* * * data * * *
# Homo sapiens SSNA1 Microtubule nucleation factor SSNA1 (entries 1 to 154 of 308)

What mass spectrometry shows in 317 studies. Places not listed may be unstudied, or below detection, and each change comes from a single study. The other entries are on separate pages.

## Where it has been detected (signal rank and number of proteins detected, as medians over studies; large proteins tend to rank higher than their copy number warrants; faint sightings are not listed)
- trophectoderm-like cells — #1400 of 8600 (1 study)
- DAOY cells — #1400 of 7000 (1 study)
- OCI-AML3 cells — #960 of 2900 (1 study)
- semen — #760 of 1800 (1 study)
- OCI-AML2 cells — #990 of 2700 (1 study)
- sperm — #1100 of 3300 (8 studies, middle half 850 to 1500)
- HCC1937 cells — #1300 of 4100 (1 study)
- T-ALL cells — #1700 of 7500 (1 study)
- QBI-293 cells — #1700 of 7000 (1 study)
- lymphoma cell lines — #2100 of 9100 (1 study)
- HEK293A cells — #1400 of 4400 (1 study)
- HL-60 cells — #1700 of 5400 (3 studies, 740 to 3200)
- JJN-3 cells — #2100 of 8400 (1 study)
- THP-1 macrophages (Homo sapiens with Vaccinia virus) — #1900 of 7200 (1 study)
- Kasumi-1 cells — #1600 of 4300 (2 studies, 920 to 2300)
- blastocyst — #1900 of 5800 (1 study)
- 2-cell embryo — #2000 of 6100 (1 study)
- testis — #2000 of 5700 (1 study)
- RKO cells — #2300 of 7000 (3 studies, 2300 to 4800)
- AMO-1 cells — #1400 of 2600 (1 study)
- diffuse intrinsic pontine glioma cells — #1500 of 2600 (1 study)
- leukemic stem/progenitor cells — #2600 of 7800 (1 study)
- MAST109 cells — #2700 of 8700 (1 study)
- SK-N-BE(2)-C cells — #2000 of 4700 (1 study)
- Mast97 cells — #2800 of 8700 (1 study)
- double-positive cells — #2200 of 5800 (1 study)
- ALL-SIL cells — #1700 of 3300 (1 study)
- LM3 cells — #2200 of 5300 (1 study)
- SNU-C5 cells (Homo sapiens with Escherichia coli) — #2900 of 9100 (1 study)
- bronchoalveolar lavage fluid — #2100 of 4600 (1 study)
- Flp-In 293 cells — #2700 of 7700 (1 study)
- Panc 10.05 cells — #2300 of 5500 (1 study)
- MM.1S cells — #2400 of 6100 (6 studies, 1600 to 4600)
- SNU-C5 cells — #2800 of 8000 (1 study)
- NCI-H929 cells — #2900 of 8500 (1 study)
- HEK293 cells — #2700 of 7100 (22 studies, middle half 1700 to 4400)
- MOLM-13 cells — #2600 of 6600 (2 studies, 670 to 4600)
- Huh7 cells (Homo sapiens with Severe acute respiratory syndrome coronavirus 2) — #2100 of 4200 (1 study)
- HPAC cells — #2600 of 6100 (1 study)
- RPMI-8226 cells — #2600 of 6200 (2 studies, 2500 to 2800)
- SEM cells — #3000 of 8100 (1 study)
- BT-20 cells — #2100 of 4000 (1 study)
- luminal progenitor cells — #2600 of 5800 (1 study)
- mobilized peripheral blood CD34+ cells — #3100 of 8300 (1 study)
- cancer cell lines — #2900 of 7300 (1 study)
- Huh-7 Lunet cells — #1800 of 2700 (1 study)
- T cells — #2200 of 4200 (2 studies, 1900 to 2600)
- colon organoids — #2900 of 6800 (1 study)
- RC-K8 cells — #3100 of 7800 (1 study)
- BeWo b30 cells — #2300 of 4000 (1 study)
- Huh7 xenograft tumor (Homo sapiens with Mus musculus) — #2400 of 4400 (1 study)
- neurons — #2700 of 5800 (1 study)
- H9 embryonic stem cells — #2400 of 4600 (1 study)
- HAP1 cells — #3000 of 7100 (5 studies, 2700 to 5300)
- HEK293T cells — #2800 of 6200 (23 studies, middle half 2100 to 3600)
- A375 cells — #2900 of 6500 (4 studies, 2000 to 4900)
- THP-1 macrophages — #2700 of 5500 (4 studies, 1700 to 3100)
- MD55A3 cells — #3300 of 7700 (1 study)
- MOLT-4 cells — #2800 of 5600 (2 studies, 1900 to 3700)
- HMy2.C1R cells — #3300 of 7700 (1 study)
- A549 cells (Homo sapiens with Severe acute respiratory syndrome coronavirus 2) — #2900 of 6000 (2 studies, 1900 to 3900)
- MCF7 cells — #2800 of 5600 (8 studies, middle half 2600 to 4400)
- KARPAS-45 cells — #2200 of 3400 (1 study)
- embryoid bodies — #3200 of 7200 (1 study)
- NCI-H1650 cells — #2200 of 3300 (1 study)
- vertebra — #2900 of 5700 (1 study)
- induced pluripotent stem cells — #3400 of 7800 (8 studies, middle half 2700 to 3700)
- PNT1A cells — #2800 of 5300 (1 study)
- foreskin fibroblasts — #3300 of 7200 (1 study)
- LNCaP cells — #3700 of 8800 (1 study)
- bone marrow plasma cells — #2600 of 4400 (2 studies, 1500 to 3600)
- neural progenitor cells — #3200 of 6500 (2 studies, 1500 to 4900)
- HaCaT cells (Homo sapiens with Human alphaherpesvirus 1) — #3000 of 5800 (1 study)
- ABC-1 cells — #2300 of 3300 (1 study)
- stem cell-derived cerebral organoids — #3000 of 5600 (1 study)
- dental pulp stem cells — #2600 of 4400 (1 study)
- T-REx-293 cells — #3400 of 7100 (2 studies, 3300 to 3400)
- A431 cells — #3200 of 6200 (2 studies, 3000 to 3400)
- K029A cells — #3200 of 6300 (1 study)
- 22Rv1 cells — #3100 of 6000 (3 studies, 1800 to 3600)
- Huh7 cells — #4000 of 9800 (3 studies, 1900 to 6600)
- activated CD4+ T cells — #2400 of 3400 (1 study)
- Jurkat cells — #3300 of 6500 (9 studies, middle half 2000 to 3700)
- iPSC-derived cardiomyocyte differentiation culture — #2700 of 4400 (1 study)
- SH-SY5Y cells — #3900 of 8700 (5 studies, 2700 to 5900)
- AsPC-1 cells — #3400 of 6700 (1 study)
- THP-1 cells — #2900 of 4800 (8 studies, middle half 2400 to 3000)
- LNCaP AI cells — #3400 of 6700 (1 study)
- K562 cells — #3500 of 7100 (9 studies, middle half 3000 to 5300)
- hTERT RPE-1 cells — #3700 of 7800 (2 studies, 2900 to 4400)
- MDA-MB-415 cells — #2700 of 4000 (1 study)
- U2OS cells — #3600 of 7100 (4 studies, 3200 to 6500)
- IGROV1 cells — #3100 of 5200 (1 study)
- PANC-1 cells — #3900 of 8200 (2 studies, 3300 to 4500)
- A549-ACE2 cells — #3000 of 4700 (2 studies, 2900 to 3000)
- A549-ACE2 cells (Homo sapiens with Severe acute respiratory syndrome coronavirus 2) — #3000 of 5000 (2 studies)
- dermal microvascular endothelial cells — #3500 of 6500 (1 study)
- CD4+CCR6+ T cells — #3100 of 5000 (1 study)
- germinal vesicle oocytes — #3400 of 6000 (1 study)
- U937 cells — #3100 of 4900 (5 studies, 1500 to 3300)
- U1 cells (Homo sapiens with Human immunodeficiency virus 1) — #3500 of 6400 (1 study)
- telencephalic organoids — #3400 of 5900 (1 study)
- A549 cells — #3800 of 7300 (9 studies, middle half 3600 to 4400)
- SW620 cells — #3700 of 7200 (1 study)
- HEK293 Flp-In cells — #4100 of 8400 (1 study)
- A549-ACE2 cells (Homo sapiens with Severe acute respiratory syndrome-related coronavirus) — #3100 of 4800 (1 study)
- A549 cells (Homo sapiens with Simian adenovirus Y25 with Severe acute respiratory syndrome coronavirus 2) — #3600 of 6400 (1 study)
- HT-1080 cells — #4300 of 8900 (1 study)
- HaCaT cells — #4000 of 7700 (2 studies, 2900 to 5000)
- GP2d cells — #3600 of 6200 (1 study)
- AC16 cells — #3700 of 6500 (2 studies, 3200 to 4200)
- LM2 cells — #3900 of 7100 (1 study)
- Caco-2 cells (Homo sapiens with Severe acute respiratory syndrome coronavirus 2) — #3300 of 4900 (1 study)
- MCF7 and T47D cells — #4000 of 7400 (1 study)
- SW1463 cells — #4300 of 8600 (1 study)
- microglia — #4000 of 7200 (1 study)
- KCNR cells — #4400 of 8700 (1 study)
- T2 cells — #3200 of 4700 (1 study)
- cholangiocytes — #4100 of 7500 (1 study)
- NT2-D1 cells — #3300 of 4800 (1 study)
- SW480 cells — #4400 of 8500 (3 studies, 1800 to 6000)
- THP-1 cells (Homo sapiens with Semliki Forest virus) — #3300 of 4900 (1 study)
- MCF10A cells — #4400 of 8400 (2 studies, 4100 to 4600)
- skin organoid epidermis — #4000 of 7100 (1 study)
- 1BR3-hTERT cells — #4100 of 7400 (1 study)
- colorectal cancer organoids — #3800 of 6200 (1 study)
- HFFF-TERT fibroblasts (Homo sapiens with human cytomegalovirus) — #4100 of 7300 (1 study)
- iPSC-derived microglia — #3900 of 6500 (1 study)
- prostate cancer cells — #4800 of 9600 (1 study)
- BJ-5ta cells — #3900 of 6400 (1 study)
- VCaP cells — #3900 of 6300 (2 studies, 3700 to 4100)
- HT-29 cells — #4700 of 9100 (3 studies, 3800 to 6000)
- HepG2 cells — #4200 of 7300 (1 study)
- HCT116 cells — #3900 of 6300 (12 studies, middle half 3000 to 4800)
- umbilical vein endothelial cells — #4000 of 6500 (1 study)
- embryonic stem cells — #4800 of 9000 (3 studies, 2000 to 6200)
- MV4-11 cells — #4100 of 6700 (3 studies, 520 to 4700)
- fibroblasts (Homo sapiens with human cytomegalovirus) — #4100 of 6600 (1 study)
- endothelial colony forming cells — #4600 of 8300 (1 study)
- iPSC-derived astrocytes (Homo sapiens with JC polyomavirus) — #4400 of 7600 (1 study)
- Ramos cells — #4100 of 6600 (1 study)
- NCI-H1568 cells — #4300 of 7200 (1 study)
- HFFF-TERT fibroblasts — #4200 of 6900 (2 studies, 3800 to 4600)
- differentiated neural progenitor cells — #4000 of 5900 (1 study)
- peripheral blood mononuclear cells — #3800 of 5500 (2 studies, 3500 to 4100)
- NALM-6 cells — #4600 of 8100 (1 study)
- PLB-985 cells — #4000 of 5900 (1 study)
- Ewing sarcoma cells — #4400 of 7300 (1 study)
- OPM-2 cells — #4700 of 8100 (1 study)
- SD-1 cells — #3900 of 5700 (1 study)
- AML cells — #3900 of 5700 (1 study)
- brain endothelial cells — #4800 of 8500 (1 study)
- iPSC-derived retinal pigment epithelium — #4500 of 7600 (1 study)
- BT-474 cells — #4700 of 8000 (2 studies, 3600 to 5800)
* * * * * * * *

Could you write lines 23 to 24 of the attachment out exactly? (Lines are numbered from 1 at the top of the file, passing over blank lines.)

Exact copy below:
- AMO-1 cells — #1400 of 2600 (1 study)
- diffuse intrinsic pontine glioma cells — #1500 of 2600 (1 study)